Well, we put a deposit on a tiny home out in the country, down by the river we love to fish. Literally, waterfront property for cheaper than it is to rent a room in downtown Vancouver. It's a decent drive to get out to, but given the general lack of population out in that direction, it actually takes less time to drive to Van than it does from where we are right now. If all goes accordingly, we get the keys in 2 weeks. If not, we have a very tangible representation of what exactly we're looking for in a home, and the sacrifices we're willing to make to have it.
We pulled up to a little white farmhouse on a dead end gravel road out in the country. The sun was setting, the sky was pastel purple and cotton candy pink against the mountains powdered white. Snow geese had congregated on the partially frozen river across the street. There were various bird watchers and photographers pulled off the side of the road to observe them, and the abundance of eagles scouring the river for a meal.
The wind whipped through the valley, blistering cold. As the sun sank back behind the mountains, our smiles grew. This could be our home sweet view. Just imagine what this place would be like in the summer we thought... a dream come true.
How did I even find such a place? By pure chance. I was daydreaming about tiny homes when the apartment hunting topic came up. Neither of us really wanted an apartment. We thought about basement suites to not be in a building, I was even searching for low priced modular homes and if I could swing a down payment. For curiosity sake, I refined my search to farm houses in the valley, and there it was, the only one that was even remotely close enough for us to keep our jobs, yet far enough away to get 'out there'. And cheap. Real cheap.
The posting had been active for 20 days and had a few hundred hits, I thought there's no way it's still available. But I called. The owner answered and rushed me off the phone without mention of it's availability, and told me to call back later.
I had no expectations after that. When the phone rang I was surprised to say the least. He had a story about the last tenant breaking his trust and that he was being very picky this time around. He had several calls about the house, but didn't like the feeling he had from any of them.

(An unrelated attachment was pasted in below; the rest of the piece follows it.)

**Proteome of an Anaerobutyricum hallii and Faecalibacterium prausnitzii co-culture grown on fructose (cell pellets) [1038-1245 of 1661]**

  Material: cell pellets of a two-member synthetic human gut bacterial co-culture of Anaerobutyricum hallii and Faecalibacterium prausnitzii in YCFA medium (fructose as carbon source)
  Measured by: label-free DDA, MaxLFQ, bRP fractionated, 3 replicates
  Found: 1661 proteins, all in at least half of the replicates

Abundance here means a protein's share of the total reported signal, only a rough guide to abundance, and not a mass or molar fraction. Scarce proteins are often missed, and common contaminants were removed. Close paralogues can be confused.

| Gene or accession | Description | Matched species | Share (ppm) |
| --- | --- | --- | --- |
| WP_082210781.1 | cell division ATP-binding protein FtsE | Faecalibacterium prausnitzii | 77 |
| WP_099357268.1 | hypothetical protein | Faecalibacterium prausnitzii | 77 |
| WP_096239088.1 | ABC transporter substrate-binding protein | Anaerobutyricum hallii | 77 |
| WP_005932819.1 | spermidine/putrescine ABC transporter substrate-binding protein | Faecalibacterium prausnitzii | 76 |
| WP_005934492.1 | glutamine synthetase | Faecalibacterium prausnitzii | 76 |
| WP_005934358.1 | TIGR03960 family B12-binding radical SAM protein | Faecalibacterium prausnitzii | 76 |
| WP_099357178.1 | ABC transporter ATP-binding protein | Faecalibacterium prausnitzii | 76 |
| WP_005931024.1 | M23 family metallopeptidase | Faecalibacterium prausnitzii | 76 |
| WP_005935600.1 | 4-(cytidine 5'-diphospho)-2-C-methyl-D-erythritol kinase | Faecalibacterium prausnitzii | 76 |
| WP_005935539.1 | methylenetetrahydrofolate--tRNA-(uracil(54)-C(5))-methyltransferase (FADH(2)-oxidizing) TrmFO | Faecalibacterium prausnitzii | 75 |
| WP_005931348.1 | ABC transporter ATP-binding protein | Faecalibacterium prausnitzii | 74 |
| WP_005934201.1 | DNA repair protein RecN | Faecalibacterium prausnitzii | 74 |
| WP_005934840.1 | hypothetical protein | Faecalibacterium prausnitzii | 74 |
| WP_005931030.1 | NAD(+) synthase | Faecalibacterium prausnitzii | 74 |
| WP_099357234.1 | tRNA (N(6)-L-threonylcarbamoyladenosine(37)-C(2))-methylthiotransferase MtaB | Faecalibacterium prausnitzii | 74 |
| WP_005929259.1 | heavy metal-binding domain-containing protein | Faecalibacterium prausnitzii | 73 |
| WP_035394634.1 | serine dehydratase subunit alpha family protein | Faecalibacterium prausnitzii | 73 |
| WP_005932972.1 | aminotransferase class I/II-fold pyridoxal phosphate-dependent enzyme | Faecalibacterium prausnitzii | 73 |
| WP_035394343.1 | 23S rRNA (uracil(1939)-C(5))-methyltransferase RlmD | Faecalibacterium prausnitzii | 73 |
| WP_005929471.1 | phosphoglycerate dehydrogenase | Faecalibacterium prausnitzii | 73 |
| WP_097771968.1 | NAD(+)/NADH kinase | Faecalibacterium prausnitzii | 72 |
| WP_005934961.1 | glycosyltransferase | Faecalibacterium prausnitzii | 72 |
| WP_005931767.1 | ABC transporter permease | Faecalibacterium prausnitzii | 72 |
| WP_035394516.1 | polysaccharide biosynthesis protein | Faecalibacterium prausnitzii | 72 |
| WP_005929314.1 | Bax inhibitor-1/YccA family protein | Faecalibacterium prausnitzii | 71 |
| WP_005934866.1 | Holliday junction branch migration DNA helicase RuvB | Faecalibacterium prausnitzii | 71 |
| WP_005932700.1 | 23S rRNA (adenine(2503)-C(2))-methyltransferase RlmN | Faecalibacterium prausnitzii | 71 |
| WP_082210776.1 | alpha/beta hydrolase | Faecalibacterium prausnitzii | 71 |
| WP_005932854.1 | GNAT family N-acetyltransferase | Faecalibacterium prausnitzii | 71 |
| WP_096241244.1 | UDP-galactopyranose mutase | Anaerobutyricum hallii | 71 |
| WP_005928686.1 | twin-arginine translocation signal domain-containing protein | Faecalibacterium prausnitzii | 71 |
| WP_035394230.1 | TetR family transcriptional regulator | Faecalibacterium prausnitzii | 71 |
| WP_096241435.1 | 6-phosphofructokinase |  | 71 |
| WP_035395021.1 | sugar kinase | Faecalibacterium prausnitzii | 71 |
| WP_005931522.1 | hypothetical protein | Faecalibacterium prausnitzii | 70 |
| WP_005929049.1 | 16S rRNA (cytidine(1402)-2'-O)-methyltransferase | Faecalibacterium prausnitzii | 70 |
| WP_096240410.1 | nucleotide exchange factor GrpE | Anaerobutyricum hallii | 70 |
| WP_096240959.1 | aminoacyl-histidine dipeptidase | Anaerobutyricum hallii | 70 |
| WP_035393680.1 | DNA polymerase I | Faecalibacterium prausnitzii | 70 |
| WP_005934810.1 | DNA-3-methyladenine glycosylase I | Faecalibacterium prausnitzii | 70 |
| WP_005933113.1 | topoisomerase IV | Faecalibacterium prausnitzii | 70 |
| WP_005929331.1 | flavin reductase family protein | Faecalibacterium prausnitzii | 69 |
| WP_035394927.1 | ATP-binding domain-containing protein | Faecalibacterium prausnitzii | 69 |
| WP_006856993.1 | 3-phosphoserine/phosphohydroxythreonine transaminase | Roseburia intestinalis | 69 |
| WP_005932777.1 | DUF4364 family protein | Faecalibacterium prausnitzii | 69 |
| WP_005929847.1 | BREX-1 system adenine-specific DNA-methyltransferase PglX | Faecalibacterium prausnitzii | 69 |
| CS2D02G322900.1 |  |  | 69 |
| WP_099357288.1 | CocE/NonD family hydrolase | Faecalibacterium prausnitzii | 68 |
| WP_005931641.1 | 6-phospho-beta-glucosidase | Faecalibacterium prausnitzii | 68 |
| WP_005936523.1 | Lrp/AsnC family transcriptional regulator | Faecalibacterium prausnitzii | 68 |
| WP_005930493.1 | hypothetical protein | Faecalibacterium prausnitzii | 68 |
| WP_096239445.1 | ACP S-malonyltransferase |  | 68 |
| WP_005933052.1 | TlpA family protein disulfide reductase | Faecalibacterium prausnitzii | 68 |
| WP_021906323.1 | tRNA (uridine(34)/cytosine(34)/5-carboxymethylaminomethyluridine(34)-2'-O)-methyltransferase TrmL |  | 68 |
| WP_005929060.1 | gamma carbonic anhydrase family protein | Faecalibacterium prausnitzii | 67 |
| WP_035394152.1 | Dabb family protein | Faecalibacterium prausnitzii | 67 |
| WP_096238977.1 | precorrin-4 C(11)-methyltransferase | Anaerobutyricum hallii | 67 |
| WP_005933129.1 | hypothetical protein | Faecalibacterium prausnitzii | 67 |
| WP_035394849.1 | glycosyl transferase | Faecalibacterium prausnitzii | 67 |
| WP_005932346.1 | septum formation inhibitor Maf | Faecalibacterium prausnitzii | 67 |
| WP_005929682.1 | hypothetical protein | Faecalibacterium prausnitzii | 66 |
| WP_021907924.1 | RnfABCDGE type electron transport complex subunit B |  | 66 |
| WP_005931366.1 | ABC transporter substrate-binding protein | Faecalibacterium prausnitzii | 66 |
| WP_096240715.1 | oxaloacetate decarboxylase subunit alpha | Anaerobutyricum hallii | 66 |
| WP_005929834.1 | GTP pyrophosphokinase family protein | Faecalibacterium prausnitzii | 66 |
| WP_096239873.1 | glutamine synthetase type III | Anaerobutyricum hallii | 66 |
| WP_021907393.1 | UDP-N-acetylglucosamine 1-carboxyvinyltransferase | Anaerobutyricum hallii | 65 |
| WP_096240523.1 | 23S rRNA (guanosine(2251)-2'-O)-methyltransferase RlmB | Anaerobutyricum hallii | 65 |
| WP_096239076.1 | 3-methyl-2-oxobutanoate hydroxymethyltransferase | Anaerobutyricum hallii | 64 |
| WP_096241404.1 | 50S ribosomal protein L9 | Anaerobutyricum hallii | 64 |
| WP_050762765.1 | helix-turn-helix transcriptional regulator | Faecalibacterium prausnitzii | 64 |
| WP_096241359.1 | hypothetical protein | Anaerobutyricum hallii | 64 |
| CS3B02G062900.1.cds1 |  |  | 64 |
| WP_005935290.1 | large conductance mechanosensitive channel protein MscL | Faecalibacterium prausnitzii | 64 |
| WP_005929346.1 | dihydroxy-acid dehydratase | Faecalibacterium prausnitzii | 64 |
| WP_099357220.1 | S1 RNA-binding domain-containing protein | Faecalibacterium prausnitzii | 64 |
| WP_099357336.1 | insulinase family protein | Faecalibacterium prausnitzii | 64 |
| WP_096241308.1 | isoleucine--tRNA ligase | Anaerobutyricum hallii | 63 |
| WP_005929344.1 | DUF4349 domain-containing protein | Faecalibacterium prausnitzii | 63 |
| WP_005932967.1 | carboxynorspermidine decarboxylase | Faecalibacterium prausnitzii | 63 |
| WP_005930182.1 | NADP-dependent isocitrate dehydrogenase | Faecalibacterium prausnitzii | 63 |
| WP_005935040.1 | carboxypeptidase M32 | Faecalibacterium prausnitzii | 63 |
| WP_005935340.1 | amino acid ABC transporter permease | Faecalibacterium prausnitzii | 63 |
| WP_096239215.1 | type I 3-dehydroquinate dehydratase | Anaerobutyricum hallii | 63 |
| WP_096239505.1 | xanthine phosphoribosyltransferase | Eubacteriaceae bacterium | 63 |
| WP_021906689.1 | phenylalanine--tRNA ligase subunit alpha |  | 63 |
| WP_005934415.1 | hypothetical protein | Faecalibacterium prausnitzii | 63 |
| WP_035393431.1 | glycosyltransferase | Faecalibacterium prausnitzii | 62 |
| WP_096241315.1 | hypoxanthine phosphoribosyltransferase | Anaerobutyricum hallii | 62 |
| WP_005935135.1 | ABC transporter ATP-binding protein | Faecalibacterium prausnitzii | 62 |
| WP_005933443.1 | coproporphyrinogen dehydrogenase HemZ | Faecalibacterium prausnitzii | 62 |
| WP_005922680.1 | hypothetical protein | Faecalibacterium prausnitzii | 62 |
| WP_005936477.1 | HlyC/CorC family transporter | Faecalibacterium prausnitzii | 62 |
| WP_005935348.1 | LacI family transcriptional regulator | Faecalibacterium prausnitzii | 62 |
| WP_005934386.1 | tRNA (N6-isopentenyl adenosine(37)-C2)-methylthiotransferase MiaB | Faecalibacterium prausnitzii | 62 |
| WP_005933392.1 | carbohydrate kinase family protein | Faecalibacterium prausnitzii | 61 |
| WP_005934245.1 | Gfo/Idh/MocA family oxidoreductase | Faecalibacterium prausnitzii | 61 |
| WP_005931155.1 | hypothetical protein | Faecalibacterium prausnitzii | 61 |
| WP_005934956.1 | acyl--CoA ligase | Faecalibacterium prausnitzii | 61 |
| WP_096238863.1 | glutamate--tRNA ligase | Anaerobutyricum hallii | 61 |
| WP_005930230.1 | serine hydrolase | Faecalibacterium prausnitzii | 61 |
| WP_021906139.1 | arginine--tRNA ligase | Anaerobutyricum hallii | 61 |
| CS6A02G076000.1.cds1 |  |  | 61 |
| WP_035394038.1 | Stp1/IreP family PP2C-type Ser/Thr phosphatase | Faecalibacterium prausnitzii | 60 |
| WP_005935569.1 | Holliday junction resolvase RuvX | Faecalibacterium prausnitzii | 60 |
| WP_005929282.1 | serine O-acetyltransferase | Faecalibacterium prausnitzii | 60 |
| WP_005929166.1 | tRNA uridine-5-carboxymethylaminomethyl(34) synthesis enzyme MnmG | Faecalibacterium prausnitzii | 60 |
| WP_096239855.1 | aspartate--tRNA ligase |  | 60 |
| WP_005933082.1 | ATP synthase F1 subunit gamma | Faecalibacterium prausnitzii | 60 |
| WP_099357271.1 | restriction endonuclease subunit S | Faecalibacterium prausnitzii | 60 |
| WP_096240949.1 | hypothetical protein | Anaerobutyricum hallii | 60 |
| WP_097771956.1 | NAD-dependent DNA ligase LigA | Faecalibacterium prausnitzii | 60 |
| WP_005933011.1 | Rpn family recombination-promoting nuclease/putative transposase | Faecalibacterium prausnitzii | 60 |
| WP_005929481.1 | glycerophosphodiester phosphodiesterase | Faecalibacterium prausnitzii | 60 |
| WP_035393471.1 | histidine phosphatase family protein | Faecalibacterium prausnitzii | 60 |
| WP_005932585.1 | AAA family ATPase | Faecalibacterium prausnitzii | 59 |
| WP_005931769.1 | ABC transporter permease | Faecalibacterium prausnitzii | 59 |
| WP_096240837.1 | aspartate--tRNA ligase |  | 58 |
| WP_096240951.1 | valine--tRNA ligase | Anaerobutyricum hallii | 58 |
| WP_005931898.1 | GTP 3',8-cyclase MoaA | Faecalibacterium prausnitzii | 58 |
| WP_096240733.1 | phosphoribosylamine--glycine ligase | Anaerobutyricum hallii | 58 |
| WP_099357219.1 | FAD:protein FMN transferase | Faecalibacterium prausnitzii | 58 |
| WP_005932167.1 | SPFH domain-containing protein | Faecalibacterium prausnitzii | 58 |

We met yesterday so that I can apply for the place. I'm not sure yet if we will be approved, and I don't want to get too ecstatic until the keys are in hand. But if this house becomes our home, both our lives will be changed.
Thankfully, for this, the coldest winter the west coast has seen in 24 years, we have been housed in my partner's family trailer. Fully equipped with a decent kitchen, a huge hot water tank, cable TV and the Internet, and a five minute drive to anything we could possibly need. Right in the heart of the city. Shared space with his elders, who often cook us hot meals upon return from a long day of work.
As soon as we get out there, we're on our own. We will have our own kitchen which is a plus, but as of this moment, we have nothing to make use of it. We're starting from scratch. We don't have a stick of furniture to our names, not even a bed.
We will have no huge hot water tank, no internet or cable. Anything we need will require a trip to town. Our cupboards will need to be fully stocked, even our drinking water will need to be supplied from an outside source. It's a good thing we like camping, because besides the roof over our heads, this move will be like camping out full time.
Maybe I'm getting ahead of myself here. I don't even know if it's ours yet. But it's nice to dream. Of a simple life at the end of the road where city lights don't spoil the night sky. Where the mountains are our backdrop and the river is our neighbour. Where wildlife is a more common sight than other humans. It'd be nice.